USCG Station Wilmette Harbor
10 Harbor Dr., Wilmette, IL 60091
In Wilmette, the summers are warm and wet, the winters are freezing and windy, and it is partly cloudy year round. Over the course of the year, the temperature typically varies from 21°F to 83°F and is rarely below 3°F or above 91°F.
The warm season lasts for 3.6 months, from June 1 to September 19, with an average daily high temperature above 73°F. The hottest day of the year is July 19, with an average high of 83°F and low of 69°F.
The cold season lasts for 3.2 months, from December 2 to March 7, with an average daily high temperature below 42°F. The coldest day of the year is January 29, with an average low of 21°F and high of 32°F.
The wetter season lasts 6.5 months, from March 28 to October 11, with a greater than 26% chance of a given day being a wet day. The chance of a wet day peaks at 37% on June 13.
The drier season lasts 5.5 months, from October 11 to March 28. The smallest chance of a wet day is 15% on January 29.
Cost of Living
In Wilmette, IL, the overall cost of living index is 166, which is 68% higher than the Illinois average and 66% higher than the U.S. average. The following categories are used to calculate the overall cost of living index: goods/services (33%), housing (30%), groceries (13%), utilities (10%), transportation (9%) and health care (5%). From the list, it is clear that the categories of goods/services and housing are responsible for the largest portions of the overall cost of living index. As a general rule, everyday goods and services provide an accurate measure of the general cost of goods in any given city. In the case of Wilmette, IL, the city’s goods and services are 14% higher than the Illinois average and 15% higher than the U.S. average.
Getting to Know the Area
The Chicago area has plenty of couture ice cream operations—like Ruth and Phils Gourmet Ice Cream, with such arcane flavors as sour cream cinnamon—but a big, hearty city demands the kind of hearty ice cream that Al Capone used to enjoy. In 1935, Gus Poulos made up his first batch of ice cream at this very location in the Chicago suburb of Wilmette, and it’s an obligatory pit stop for visitors and Chicagoans alike. Capone might have been a bad guy, but he knew good ice cream.
Butterflies and Blooms is a butterfly exhibition where visitors can immerse themselves in a habitat filled with hundreds of live butterflies. It runs from 10 am – 5 pm May 25-Sept. 2 at the Chicago Botanic Garden in Glencoe.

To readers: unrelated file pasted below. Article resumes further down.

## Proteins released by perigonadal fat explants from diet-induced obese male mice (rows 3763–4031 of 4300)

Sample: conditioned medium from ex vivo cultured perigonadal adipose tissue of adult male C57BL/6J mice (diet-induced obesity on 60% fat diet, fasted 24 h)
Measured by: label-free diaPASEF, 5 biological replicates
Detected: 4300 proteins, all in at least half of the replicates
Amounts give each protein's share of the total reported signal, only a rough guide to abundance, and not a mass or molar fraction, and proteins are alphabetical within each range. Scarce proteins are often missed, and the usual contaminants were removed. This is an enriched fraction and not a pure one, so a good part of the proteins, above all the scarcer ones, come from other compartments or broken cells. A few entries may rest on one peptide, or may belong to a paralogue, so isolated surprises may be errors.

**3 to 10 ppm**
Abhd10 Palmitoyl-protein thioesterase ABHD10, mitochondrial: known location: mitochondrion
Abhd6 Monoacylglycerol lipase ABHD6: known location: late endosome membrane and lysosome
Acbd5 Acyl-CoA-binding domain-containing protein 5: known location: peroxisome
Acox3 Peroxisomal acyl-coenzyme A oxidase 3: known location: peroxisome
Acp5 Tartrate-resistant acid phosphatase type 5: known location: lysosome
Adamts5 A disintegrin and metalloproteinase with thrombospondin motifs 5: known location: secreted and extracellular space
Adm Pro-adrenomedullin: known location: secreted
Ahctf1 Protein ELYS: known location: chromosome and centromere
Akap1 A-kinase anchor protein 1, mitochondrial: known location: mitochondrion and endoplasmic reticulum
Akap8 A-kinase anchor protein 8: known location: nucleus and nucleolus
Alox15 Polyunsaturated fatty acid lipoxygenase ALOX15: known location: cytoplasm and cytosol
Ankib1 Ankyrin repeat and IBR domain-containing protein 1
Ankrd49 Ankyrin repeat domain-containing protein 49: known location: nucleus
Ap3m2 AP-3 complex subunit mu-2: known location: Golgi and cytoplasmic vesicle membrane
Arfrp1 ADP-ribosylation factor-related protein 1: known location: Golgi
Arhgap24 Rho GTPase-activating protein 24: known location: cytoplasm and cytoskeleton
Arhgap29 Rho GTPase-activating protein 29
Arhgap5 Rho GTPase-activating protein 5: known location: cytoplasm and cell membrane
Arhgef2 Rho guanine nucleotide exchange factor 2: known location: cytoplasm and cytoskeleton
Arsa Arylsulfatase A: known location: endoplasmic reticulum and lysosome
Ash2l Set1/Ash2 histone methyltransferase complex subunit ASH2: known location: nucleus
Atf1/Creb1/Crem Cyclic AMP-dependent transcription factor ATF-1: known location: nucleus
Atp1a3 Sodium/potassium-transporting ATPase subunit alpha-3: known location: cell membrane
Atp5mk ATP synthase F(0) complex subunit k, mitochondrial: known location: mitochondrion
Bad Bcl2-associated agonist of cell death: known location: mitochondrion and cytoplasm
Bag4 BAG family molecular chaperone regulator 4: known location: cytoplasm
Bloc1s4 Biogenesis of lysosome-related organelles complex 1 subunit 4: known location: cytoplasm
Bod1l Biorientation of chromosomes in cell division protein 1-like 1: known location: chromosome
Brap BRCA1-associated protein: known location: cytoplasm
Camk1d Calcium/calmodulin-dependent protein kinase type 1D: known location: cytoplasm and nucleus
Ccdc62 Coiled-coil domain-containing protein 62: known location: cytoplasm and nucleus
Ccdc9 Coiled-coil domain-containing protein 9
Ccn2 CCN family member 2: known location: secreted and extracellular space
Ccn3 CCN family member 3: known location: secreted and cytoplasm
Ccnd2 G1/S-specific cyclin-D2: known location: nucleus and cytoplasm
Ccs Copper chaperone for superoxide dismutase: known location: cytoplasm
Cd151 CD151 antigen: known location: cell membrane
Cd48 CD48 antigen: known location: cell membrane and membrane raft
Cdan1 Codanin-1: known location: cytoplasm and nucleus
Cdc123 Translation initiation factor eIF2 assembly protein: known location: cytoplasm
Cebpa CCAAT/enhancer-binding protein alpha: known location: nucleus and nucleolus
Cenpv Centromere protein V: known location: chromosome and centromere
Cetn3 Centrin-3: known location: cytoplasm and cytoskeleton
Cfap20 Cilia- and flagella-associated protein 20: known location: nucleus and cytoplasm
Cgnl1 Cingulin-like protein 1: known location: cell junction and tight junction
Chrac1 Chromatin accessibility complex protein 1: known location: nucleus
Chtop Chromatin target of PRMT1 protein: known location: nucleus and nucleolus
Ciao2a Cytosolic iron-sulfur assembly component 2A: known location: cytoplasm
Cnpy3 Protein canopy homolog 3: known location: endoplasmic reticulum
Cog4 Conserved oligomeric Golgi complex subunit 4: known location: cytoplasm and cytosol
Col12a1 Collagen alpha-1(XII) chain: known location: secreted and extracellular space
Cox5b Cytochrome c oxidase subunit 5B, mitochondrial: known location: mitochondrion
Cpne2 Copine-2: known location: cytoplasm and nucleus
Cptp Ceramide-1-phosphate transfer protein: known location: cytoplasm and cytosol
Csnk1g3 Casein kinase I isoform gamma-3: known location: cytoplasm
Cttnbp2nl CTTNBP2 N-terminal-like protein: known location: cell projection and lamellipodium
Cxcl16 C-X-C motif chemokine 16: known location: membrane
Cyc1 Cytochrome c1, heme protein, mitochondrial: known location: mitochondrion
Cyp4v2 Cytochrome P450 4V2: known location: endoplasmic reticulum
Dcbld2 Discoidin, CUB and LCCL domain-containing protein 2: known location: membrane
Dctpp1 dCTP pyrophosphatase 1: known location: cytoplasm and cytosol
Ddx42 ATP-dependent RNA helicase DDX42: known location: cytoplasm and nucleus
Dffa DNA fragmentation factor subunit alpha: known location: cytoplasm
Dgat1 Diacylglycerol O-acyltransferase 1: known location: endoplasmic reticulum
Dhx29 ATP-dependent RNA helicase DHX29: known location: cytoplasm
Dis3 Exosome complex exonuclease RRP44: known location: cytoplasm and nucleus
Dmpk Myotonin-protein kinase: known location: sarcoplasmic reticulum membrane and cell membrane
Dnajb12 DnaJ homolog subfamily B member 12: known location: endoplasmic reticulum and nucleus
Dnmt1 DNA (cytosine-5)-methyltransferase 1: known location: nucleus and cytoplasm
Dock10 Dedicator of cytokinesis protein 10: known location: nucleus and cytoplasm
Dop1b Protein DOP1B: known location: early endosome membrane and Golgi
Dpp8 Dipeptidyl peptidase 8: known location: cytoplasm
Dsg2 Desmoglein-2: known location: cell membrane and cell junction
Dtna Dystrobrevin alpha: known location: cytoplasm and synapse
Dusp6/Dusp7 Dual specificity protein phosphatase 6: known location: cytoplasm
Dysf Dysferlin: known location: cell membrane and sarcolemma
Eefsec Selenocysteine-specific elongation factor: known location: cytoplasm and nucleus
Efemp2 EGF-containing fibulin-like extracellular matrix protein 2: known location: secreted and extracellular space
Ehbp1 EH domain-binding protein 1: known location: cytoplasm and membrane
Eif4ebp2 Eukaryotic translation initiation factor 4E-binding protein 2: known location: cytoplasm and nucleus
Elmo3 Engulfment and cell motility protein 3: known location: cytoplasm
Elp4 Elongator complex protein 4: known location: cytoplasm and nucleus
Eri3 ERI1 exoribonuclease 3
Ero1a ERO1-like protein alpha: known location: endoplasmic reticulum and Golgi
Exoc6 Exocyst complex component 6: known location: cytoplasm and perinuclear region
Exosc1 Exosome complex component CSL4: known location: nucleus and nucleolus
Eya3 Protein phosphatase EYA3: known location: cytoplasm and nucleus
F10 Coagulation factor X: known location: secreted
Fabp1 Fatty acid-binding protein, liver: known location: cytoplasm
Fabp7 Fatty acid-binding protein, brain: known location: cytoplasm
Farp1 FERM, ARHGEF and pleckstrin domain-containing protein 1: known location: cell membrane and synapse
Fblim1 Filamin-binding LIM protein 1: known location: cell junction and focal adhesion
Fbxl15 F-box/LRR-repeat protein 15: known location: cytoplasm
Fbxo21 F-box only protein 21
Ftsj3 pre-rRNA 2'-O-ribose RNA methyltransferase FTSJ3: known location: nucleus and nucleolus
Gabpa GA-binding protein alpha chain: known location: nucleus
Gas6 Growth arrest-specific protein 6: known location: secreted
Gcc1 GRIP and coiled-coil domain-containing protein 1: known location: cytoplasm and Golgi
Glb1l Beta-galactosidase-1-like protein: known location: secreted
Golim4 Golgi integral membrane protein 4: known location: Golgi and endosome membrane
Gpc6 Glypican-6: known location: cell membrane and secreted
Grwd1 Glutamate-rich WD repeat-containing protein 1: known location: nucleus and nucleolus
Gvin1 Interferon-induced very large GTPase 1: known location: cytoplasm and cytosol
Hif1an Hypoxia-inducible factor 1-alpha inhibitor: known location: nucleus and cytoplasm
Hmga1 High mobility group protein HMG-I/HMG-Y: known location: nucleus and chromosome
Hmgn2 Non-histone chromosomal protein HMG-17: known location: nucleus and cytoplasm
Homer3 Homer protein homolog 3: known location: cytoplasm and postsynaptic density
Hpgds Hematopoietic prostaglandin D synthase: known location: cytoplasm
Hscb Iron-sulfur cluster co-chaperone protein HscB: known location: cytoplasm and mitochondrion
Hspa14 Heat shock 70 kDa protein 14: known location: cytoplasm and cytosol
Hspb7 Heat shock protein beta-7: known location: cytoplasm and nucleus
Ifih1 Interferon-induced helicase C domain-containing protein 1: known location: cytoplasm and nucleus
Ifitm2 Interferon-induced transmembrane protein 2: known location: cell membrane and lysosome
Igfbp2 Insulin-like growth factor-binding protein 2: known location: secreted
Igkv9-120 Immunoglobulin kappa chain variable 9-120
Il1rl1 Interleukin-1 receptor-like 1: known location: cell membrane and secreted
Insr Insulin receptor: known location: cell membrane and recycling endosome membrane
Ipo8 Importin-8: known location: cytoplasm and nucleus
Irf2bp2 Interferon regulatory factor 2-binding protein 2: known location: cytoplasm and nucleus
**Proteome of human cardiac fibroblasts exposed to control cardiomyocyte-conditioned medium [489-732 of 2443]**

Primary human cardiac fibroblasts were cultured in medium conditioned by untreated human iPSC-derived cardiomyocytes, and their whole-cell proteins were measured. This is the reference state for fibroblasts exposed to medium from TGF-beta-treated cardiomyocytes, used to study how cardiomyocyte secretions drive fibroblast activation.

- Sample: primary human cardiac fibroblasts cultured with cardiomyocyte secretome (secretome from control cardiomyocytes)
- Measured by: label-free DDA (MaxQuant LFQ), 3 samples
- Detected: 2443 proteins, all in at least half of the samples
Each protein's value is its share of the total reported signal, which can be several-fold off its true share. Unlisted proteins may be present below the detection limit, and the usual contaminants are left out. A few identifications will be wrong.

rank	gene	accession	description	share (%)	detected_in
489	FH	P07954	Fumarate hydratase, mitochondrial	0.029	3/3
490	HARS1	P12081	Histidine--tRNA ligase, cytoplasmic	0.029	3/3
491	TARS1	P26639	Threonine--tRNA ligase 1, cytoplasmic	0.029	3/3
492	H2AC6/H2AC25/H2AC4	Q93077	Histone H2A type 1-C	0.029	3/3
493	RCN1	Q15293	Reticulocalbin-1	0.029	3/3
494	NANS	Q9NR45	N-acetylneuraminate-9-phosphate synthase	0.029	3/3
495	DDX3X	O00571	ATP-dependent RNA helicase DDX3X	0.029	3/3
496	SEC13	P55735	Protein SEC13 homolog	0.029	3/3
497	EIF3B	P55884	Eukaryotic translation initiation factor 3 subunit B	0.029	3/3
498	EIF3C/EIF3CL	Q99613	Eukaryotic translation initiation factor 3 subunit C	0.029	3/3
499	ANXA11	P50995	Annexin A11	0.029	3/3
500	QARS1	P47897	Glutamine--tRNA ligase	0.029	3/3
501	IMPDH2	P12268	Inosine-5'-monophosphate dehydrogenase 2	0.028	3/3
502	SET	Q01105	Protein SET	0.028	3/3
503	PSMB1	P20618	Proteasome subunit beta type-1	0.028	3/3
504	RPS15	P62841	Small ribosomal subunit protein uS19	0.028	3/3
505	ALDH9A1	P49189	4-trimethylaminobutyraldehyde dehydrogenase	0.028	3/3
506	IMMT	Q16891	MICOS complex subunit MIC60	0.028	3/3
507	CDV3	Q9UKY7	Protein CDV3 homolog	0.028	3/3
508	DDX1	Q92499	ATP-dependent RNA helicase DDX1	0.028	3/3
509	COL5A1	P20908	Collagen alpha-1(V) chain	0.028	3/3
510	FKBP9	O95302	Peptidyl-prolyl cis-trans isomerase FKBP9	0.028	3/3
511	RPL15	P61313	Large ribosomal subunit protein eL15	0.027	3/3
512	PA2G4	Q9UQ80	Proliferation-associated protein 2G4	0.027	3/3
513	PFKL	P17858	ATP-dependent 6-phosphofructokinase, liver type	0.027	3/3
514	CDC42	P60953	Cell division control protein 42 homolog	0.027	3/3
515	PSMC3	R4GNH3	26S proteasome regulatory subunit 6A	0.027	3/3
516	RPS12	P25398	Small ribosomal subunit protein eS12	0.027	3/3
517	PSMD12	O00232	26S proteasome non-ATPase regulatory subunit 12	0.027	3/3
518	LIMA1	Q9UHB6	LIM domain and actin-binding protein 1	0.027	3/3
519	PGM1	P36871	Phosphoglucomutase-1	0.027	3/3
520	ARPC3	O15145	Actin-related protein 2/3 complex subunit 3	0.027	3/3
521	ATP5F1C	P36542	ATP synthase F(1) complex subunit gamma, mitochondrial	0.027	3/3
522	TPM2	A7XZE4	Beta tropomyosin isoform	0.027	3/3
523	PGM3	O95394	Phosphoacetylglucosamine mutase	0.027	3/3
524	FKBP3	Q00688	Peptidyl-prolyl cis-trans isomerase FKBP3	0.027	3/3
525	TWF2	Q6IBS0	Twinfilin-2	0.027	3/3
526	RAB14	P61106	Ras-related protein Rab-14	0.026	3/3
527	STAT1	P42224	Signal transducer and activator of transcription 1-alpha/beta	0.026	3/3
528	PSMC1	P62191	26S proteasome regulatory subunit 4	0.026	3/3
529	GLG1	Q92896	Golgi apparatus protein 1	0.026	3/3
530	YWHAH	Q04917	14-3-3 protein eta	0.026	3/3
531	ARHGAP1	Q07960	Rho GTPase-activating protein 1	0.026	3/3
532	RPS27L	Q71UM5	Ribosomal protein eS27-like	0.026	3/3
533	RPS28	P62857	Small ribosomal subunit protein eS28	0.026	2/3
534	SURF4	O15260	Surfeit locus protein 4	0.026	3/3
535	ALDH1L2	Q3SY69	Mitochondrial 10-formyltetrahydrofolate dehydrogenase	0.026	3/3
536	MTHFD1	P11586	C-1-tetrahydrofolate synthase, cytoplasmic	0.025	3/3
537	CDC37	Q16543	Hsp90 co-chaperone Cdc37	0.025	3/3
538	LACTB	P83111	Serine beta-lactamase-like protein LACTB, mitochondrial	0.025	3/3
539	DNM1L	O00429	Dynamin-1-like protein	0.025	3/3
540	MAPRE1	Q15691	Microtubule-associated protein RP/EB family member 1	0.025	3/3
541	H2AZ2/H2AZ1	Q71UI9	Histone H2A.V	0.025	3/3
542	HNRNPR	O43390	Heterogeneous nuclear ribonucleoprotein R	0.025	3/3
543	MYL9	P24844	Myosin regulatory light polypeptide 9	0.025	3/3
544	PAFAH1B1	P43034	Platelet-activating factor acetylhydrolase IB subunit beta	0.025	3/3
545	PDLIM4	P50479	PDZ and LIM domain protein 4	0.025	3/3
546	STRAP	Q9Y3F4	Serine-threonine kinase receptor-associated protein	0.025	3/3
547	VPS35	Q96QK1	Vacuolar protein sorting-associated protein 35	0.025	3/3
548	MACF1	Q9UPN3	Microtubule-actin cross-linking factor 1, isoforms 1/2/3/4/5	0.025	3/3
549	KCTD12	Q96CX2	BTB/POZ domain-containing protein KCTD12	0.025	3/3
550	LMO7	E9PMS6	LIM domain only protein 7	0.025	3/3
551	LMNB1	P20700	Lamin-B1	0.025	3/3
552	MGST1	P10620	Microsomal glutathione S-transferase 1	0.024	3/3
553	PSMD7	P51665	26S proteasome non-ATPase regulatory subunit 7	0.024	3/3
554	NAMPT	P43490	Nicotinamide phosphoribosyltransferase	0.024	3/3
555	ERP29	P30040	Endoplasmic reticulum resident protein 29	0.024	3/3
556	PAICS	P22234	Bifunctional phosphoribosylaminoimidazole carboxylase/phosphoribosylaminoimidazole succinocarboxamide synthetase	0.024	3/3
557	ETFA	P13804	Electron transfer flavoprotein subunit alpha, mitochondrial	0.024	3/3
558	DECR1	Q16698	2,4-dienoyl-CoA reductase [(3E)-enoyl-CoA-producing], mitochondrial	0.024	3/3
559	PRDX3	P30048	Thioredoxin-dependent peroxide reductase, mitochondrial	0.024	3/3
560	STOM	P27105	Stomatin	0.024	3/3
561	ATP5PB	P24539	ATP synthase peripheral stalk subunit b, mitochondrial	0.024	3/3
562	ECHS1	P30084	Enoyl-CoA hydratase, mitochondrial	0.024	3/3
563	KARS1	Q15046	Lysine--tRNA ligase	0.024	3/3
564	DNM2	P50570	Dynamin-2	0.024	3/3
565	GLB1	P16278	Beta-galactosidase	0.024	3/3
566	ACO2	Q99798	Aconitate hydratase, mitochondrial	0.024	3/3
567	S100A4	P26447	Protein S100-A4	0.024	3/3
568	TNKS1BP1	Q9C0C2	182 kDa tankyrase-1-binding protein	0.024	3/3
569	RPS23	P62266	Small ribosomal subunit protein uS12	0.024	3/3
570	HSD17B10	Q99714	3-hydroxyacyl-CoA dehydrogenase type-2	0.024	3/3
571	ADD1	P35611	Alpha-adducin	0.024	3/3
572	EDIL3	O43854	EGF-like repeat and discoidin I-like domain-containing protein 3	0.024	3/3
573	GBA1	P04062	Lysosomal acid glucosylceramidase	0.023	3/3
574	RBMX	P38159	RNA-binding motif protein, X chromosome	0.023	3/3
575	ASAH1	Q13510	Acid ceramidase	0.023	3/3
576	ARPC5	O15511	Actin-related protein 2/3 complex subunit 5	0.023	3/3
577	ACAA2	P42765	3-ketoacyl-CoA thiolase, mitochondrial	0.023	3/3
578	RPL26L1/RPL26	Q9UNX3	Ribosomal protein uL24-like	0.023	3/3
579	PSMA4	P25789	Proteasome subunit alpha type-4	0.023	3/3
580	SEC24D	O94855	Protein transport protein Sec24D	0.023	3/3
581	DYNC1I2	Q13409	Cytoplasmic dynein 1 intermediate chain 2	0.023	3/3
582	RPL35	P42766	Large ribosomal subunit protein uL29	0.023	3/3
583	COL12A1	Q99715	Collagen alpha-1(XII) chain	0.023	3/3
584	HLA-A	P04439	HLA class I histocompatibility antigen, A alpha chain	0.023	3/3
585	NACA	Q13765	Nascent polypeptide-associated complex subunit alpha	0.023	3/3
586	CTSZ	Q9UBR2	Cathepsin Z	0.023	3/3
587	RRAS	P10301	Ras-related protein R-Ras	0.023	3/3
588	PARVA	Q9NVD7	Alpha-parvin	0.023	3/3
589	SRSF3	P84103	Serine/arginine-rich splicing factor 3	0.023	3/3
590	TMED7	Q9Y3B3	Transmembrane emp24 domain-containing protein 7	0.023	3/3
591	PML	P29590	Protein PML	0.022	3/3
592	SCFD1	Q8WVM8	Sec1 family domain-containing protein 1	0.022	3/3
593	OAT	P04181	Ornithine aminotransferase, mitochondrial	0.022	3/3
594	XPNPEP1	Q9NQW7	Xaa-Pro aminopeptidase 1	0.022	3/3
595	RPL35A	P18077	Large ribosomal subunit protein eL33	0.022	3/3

Come out to Hubbard Woods Park on Wednesdays for concerts and activities. The Grand Food Center will be on-site selling hot dogs, brats, burgers, chips and beverages. Visit winpark.org for other concert details.
Close to downtown Chicago, Chicago’s North Shore features Northwestern University, Chicago Botanic Garden, Ravinia, the only Baha’i House of Worship in the Western Hemisphere, the Illinois Holocaust Museum, the North Shore Center for Performing Arts, the Charles Gates Dawes House, the Block Museum of Art, Historic Wagner Farm, Kohl Children’s Museum, many equity theater companies as well as unique galleries and museums. Of course, there is also the beaches and lakefront paths that hug the shores of Lake Michigan.
The magnificent chateauesque mansion of former U.S. Vice-President Charles Gates Dawes is located adjacent to Lake Michigan. This National Historic Landmark has been faithfully restored to its 1920s origins and enhanced with exhibits focusing on Evanston history. Docent led tours of the house take place a few times daily Thursday through Sunday. Spring, summer and fall, lively docent-led walking tours of Evanston neighborhoods, downtown, and the lakefront are offered. The tours provide fun and fascinating insights into the history of Evanston, its architecture, and the cultural landscape.
Climb a waterfall garden, discover hidden rooms inside an English Walled Garden, cross bridges spanning sparkling lakes, a Japanese Garden and discover a garden with trains chugging across bridges and trestles. The Chicago Botanic Garden opened more than 40 years ago as a beautiful place to visit, and it has matured into one of the world’s great living museums and conservation science centers. There’s 27 gardens and four natural areas, uniquely situated on 385 acres on and around nine islands, with six miles of lake shoreline. The Garden also has a renowned Bonsai Collection. Enjoy seasonal festivals, tours by train or on foot, art exhibitions, and lots of ways for families to learn about the wonders of nature.
Grosse Point Lighthouse, on the shores of Lake Michigan, was built by the US Government in 1873 as the lead lighthouse marking the approach to Chicago after several shipwrecks demonstrated its need. In 1999, Grosse Point Lighthouse was designated a National Historic Landmark by the National Park Service; the first lighthouse on the Great Lakes to carry that status. The Garden Club of Evanston maintains wildflower and butterfly gardens on its property.